A new poll suggests that Barack Obama is still struggling to win over Jewish voters, but experts say the results may already be out of date.
The poll, released September 25 by the American Jewish Committee, showed Obama garnering just 57% of the Jewish vote, well below the level of support enjoyed by past Democratic nominees. Republican nominee John McCain drew 30% of the 914 respondents who identified themselves as Jews. Four years ago, a similar pre-election AJCommittee survey showed that 69% of Jewish voters supported Massachusetts Senator John Kerry.
Though this poll is similar to the results of others conducted last spring and summer by the Gallup Organization and the J Street political action committee, several pollsters and analysts questioned its results and significance. The poll, which has a 3% margin of error, covered some of Obama’s worst weeks in recent months on the campaign trail. The survey ended just as attention turned to the financial crisis, which, polls showed, hurt McCain.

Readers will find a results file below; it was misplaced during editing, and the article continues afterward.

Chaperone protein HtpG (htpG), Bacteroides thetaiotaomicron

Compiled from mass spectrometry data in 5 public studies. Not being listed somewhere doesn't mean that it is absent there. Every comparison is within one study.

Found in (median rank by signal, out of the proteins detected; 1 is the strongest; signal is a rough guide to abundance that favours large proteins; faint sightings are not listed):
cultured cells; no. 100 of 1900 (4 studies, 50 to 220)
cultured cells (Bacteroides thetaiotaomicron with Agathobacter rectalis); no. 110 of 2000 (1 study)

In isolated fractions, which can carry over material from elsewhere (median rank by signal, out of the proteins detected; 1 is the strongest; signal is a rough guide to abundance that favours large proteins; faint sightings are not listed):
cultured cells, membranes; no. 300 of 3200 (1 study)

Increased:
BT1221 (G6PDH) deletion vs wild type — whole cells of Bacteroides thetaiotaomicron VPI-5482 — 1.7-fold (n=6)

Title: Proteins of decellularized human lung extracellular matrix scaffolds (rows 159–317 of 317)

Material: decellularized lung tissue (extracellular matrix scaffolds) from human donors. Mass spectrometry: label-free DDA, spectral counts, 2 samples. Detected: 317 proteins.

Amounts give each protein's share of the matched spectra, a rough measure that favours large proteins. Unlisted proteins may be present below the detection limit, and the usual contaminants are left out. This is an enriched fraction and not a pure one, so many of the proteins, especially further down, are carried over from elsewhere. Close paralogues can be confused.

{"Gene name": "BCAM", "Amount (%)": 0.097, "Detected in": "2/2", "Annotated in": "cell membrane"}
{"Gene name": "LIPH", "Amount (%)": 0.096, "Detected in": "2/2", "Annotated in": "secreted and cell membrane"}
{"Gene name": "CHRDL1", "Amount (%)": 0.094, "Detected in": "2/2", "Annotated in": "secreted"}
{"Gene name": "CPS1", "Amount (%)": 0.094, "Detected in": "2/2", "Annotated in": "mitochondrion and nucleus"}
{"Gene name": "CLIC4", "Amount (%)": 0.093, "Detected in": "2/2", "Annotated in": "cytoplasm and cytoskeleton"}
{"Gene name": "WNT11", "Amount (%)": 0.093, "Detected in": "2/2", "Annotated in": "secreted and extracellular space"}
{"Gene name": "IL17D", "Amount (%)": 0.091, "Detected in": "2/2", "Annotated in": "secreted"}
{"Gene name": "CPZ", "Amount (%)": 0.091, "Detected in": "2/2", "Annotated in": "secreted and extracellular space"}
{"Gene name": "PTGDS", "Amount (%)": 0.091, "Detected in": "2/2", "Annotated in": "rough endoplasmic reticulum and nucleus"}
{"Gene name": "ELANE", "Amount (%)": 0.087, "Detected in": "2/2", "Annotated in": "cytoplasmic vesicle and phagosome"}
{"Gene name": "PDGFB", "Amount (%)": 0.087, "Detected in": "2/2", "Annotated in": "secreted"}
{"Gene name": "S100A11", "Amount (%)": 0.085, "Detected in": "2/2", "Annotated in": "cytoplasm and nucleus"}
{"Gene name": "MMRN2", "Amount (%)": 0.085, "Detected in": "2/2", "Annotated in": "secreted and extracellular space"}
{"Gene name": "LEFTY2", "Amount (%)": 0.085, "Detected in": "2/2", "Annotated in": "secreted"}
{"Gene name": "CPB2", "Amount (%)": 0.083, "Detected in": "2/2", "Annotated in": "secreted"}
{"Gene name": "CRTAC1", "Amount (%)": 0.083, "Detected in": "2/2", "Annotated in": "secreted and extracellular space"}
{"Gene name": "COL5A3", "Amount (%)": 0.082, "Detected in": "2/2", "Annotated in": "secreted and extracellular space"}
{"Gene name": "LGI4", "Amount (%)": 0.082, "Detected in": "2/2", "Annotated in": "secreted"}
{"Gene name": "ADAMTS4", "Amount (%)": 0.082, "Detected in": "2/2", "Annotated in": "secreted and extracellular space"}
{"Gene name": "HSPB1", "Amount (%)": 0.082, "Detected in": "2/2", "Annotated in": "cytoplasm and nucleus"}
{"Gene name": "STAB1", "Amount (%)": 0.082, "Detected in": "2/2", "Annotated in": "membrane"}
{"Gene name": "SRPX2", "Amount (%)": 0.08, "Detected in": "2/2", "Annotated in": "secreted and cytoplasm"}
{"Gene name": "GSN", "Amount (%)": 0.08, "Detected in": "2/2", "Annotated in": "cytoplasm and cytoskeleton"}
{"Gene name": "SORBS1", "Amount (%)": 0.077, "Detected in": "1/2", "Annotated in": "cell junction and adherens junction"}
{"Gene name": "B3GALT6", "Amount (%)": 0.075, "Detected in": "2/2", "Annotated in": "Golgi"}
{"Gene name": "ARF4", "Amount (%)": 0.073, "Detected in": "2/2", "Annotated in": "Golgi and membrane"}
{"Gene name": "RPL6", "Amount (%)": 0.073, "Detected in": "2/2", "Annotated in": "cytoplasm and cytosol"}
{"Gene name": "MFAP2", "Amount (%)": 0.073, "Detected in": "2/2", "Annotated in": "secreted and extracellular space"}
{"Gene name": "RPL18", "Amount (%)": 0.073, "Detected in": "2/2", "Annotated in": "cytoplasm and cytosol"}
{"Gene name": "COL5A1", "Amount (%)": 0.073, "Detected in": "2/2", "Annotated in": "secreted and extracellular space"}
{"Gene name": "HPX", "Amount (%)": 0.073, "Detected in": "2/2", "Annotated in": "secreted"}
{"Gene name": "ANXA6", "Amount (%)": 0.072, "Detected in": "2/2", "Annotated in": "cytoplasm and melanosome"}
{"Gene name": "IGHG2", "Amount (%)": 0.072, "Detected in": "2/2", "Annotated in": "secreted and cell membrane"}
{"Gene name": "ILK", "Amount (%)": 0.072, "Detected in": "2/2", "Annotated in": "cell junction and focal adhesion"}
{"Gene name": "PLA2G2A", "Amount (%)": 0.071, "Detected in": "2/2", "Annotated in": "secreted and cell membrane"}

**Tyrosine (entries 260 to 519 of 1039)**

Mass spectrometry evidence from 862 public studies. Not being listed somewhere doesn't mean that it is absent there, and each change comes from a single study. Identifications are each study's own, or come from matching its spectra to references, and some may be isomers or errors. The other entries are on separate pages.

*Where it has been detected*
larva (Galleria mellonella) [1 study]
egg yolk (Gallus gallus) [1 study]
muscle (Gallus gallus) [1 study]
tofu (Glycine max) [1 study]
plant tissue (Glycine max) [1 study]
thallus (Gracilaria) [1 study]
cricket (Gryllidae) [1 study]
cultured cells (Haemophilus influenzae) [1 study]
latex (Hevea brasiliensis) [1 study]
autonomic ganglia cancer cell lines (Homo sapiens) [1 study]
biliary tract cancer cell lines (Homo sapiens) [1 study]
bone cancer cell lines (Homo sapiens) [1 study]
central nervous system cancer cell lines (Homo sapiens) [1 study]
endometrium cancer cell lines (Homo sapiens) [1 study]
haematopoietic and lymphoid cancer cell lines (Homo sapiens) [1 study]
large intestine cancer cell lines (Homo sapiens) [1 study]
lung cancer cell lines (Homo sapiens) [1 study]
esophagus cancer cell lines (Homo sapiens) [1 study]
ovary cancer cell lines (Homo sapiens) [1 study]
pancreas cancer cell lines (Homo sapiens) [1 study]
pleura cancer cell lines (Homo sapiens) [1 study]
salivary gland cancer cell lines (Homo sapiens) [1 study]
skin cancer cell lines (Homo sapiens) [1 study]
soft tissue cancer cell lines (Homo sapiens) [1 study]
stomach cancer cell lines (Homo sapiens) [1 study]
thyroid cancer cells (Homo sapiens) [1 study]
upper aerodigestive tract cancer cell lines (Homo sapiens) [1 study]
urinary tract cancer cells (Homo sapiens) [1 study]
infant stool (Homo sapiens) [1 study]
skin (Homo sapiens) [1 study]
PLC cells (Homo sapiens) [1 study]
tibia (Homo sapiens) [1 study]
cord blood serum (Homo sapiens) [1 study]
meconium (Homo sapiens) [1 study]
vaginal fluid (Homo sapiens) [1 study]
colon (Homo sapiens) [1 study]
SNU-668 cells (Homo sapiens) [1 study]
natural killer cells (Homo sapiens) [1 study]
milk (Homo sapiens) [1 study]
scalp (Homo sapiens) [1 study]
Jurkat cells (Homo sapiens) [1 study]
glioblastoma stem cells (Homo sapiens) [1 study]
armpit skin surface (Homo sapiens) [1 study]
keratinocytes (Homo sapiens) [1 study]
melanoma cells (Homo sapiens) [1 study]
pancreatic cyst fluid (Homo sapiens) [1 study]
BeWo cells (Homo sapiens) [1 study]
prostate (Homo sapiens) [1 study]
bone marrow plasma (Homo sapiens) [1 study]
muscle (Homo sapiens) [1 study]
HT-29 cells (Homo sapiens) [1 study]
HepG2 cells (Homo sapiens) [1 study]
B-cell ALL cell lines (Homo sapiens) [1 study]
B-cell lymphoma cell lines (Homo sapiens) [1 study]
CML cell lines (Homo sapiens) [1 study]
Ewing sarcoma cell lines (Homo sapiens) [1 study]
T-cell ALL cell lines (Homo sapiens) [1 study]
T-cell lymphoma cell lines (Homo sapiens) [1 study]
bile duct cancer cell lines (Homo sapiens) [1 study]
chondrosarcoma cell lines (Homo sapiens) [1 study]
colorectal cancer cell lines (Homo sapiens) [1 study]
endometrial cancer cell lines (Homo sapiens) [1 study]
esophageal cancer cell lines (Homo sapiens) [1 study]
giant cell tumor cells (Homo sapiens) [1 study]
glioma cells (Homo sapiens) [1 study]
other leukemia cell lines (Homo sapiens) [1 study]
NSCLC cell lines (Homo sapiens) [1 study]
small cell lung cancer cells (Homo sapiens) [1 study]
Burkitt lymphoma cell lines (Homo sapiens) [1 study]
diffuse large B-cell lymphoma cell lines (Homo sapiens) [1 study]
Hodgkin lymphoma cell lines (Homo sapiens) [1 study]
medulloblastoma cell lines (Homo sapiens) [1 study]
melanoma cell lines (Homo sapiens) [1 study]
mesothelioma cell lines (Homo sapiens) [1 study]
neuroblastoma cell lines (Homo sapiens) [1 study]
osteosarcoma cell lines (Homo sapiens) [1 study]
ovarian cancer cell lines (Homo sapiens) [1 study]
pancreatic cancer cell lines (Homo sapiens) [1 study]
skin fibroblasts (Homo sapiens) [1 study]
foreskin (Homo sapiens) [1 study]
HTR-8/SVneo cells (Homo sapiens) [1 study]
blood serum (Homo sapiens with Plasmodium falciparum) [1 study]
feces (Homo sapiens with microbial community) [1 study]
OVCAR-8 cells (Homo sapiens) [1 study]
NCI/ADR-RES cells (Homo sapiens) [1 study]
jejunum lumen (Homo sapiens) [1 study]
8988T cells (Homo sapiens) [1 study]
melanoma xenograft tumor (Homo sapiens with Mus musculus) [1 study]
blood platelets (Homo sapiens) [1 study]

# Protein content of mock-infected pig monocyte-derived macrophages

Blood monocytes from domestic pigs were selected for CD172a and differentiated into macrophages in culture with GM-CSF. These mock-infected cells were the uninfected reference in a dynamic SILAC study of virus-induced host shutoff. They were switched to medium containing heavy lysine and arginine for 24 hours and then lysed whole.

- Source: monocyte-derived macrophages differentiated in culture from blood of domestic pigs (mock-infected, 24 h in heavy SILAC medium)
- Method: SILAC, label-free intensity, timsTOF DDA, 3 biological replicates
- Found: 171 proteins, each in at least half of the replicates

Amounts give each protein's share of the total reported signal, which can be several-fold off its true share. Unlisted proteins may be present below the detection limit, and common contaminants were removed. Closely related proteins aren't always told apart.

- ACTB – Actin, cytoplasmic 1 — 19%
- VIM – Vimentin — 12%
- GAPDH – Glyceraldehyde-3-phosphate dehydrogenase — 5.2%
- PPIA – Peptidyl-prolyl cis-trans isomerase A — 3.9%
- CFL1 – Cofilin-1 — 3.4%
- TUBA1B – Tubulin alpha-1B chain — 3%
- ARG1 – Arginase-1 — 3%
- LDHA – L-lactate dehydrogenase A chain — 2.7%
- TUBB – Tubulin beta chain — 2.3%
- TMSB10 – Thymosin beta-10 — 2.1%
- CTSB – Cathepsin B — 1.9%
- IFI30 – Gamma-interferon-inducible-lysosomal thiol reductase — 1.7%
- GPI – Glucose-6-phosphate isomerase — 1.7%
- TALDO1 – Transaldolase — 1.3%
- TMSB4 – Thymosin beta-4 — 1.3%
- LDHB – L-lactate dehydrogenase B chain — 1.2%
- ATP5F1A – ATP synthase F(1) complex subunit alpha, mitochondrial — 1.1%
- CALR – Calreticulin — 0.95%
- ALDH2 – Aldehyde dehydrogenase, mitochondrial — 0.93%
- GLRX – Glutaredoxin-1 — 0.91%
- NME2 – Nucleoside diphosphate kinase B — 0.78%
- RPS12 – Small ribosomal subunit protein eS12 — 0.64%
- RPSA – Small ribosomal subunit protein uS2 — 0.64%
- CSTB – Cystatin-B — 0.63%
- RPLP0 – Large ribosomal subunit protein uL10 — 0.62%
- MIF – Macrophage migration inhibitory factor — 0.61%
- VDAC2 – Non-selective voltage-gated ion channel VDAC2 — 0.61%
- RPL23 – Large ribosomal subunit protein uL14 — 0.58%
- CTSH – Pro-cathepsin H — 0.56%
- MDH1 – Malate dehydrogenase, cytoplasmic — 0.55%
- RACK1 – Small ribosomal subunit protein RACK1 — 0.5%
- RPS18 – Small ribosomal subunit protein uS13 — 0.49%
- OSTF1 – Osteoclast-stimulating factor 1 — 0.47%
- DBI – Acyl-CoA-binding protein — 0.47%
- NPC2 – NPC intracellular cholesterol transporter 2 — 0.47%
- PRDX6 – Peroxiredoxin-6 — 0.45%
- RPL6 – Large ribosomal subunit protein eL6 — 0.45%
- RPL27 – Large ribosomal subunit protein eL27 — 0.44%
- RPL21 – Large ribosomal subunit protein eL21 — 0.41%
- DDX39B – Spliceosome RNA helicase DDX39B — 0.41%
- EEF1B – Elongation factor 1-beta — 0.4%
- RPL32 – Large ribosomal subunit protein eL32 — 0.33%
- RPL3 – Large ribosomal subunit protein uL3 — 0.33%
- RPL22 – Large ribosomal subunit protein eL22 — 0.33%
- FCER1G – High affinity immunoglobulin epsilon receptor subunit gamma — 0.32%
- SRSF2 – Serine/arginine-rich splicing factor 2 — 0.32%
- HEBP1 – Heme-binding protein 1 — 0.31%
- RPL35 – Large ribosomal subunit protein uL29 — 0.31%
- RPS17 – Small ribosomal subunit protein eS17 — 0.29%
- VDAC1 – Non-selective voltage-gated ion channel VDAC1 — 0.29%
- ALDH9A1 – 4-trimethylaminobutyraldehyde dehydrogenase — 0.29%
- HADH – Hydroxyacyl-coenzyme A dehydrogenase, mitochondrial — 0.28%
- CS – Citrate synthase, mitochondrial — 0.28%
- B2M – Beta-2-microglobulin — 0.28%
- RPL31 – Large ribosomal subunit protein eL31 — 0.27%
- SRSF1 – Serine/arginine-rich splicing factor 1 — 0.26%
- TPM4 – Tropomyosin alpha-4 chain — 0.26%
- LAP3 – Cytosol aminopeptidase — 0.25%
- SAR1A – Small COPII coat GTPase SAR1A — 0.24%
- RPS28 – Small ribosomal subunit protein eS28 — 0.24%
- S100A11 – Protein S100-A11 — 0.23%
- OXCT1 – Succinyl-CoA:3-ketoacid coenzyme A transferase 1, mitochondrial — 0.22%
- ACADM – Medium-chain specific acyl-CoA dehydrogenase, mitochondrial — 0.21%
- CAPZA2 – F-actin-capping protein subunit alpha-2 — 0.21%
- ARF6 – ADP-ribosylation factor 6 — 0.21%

One pollster went so far as to call it “ancient history,” because recent events have shifted and turned the presidential contest upside down again.
“It’s suggestive of some conclusions about the Jewish community, but because of the long time of the poll, because of changing circumstances, I don’t find it particularly instructive or helpful in explaining what’s going on in the Jewish community,” said analyst Stuart Rothenberg, editor of his respected independent newsletter, The Rothenberg Political Report.